“World’s most beautiful windswept beaches and romantic getaways…”

Only Carmel could take a tagline like that and denature it with rules. The rules-loving people of Carmel are the butt of jokes all over the world. They all rule and they create a rule for everything. But all the rules boil-down to this: for everything nothing will change.

In Carmel people debate the legality of the newly-arrived Tyrannosaurus Rex. And require tired old restaurants to remain open decades after the palate of modernity has passed by (the Hogs Breath Inn is still going strong). And insist Shell continue displaying its antebellum logo, guaranteeing you won’t know it’s a gas station. In Carmel people run out of gas looking for gas while driving right by gas stations. A slight against the ancien regime is punishable by pine-coning. And the dress code: the locals are identified by fashion evoking the Seven Dwarfs, or Bilbo and Frodo, or better yet—Miracle Max and Valerie. And they’re just as joyless. The Carmelites love their city and love their rules but are damned if they’ll be happy about it. Is this what happens to people who live among 500 year old trees?

On the other hand, there may not be a more concentrated fauna of pretty-good-food and fine art on the planet. And you can easily walk it, including the Carmel Coffee House if you have the audacity. This local haunt is hidden away in an obscure courtyard accessible only by an obscure passageway. Decent coffee, danish, and quiche where you’re assured to be served after the locals who are called by name. The privilege of incumbency is no more on display than in Carmel By The Sea.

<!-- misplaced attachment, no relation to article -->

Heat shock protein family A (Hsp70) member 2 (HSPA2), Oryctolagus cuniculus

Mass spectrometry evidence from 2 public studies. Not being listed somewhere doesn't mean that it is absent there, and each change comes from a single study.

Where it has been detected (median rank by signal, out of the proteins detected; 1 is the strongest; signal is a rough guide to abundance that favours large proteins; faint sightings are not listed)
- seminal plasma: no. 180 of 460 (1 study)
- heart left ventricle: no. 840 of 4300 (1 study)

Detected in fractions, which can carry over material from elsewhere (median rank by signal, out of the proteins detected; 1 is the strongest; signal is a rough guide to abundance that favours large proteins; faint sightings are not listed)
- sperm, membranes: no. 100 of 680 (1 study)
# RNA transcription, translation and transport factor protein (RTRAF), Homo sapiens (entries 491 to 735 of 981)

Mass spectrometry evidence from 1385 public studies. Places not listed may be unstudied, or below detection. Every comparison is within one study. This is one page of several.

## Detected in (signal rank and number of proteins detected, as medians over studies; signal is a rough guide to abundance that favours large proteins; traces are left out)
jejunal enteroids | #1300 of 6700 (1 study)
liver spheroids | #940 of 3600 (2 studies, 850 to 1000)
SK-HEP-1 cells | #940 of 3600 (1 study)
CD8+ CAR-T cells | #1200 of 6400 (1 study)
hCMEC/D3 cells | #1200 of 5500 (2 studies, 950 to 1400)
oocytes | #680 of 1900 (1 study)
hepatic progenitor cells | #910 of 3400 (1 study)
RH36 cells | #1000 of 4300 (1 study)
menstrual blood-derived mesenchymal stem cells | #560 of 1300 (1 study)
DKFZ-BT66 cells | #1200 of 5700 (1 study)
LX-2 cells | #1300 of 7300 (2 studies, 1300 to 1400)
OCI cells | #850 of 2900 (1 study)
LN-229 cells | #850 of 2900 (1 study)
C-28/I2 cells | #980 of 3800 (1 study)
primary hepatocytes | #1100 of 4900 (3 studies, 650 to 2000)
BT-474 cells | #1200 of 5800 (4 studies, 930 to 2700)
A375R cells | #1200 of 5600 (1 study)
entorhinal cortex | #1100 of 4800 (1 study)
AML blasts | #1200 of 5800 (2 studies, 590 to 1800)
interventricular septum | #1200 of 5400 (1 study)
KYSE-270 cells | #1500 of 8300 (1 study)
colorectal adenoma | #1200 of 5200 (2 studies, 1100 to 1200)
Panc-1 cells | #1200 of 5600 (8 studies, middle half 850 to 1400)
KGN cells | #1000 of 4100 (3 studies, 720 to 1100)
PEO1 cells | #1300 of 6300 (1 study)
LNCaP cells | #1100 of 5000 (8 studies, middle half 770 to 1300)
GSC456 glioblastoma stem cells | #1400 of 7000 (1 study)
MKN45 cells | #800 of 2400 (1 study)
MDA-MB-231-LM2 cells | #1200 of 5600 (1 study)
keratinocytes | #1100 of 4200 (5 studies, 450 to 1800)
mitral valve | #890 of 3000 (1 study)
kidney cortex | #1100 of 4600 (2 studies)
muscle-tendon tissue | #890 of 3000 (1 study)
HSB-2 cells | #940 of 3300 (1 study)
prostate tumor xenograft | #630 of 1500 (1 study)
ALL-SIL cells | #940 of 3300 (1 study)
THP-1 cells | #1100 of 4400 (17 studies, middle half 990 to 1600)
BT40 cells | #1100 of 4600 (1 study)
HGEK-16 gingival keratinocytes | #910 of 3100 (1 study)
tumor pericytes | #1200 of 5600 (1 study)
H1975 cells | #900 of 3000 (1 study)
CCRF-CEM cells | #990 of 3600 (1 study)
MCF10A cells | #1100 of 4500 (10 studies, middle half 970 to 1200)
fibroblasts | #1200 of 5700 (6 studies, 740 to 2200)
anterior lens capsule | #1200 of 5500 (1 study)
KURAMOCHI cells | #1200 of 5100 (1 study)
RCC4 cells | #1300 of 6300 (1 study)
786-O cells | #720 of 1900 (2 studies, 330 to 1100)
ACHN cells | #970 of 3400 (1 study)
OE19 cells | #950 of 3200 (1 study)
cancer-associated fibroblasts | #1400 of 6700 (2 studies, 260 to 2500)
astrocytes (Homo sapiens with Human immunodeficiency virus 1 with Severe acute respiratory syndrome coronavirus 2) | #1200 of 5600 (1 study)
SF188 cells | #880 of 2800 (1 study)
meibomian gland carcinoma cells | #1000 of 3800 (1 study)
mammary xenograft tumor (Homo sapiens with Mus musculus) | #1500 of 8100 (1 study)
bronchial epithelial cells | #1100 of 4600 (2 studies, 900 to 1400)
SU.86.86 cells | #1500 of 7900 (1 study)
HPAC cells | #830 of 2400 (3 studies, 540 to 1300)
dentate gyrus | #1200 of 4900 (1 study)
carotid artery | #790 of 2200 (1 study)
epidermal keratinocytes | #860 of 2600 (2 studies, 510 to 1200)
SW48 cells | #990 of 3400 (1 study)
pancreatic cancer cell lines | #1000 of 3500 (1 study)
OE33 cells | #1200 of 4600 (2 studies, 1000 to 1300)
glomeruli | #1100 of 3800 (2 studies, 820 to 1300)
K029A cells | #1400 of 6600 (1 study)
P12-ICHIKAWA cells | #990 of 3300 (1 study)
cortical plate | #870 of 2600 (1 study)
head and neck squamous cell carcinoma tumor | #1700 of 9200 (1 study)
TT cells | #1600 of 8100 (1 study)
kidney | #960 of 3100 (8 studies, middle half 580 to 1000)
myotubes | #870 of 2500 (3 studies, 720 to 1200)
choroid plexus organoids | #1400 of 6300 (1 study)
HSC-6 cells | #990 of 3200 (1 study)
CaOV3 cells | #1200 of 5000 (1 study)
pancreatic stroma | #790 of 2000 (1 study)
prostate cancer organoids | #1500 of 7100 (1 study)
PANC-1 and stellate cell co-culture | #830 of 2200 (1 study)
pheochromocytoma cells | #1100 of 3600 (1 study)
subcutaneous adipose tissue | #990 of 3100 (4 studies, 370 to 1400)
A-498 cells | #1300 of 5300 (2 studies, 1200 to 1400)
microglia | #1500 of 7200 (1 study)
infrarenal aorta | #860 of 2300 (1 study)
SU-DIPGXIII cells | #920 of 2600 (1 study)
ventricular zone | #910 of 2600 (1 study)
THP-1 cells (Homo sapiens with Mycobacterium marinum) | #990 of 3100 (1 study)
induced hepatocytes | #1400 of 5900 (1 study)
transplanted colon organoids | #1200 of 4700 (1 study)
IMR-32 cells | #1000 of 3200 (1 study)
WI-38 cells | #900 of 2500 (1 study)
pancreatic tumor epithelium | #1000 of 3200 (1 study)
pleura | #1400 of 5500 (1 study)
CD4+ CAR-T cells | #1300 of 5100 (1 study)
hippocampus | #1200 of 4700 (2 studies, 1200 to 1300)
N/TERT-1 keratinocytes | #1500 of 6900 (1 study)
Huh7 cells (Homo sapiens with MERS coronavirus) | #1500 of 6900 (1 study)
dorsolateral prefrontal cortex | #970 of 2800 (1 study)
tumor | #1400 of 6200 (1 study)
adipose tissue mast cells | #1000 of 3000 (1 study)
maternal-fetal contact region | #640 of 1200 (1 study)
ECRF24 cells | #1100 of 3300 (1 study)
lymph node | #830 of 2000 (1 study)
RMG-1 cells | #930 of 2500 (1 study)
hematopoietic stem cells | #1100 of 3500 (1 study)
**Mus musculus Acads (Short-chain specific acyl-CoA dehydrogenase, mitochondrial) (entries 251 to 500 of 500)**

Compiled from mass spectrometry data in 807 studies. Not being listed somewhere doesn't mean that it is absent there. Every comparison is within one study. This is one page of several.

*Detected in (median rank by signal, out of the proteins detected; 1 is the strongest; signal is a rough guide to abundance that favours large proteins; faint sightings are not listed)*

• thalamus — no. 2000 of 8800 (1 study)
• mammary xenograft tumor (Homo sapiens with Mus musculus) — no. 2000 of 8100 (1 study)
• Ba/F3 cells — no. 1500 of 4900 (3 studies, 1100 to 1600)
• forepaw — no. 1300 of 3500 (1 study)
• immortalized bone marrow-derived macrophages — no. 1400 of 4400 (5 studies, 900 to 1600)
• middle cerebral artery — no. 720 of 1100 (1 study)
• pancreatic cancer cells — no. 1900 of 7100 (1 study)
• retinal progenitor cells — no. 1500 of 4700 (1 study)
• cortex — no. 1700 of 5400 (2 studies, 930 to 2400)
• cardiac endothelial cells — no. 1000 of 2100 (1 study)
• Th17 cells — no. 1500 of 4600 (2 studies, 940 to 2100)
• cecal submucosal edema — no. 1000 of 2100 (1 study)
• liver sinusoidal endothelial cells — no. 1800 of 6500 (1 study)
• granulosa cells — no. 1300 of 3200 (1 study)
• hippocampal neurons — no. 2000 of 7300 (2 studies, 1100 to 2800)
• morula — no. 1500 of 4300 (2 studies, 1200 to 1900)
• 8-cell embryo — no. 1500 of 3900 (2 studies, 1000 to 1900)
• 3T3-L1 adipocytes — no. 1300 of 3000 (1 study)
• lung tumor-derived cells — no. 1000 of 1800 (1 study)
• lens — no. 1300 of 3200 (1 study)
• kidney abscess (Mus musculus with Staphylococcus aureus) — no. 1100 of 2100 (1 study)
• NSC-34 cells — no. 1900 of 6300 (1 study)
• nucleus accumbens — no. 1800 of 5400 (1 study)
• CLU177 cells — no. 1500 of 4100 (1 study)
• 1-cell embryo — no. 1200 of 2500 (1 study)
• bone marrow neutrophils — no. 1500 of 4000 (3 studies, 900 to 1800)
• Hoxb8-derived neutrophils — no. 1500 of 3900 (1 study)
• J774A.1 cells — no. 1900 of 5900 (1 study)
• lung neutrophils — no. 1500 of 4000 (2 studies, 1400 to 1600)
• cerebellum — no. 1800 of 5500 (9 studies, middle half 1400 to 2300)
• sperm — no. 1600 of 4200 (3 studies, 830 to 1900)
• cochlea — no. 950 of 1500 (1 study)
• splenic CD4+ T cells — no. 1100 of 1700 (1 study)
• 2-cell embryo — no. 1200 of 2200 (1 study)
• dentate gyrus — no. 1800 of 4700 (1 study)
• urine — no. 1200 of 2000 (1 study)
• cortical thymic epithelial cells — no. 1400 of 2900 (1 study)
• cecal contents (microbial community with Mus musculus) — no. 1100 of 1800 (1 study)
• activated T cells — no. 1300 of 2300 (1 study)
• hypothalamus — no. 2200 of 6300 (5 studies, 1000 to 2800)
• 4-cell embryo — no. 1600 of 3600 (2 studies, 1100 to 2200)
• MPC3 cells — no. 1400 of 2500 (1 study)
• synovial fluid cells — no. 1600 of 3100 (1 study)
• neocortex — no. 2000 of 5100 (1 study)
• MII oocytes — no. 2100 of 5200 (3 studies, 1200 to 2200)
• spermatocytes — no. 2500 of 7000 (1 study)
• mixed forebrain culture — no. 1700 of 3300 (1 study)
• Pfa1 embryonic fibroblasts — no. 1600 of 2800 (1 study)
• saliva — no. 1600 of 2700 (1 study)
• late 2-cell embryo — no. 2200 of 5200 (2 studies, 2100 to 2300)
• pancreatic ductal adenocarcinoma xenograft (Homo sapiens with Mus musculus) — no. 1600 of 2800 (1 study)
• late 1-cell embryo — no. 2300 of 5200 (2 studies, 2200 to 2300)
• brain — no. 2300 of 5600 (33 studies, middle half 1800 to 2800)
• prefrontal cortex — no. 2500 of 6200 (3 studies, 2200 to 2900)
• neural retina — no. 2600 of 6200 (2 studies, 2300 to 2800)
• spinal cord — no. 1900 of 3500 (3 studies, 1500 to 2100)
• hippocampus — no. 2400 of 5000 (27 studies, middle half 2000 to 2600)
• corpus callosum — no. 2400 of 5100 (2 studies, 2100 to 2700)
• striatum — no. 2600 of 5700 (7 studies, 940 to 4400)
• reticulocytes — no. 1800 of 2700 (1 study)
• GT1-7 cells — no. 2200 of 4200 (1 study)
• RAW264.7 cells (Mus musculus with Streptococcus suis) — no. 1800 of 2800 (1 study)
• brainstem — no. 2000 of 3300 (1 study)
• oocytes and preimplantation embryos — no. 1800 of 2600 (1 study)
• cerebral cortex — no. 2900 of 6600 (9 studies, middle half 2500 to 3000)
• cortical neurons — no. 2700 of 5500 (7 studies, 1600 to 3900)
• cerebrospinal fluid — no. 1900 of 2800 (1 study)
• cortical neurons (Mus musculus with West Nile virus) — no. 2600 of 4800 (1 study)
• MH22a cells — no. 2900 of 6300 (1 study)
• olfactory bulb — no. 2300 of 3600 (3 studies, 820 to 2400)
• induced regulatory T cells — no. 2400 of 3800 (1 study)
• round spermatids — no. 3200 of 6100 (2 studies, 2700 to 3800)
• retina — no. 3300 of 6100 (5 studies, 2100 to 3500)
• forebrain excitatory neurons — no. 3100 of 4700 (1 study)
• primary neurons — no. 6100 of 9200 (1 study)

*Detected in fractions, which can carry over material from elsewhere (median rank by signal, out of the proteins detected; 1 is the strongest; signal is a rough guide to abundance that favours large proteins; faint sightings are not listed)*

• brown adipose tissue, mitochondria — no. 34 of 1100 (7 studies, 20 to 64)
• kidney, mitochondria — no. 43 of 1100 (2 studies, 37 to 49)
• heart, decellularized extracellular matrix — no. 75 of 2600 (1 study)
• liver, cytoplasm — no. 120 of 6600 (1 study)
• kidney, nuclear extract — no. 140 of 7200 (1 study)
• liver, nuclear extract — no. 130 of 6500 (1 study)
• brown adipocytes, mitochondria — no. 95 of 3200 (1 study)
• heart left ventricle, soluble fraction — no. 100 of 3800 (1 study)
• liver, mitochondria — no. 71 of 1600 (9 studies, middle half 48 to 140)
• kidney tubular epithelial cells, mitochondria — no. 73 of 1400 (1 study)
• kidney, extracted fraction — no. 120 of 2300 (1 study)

The art is sophisticated … the Dr. Seuss Gallery notwithstanding. Sixties art is the newest thing in Carmel. And that’s how it should be. Wandering through the old-growth zeitgeist you suddenly realize you’ll never forget Carmel. It’s special. And it’ll always be that way.

The Pine Cone front page

san carlos street

la bicyclette

Carmel By The Sea, California – September 6 – 7, 2013 C.E.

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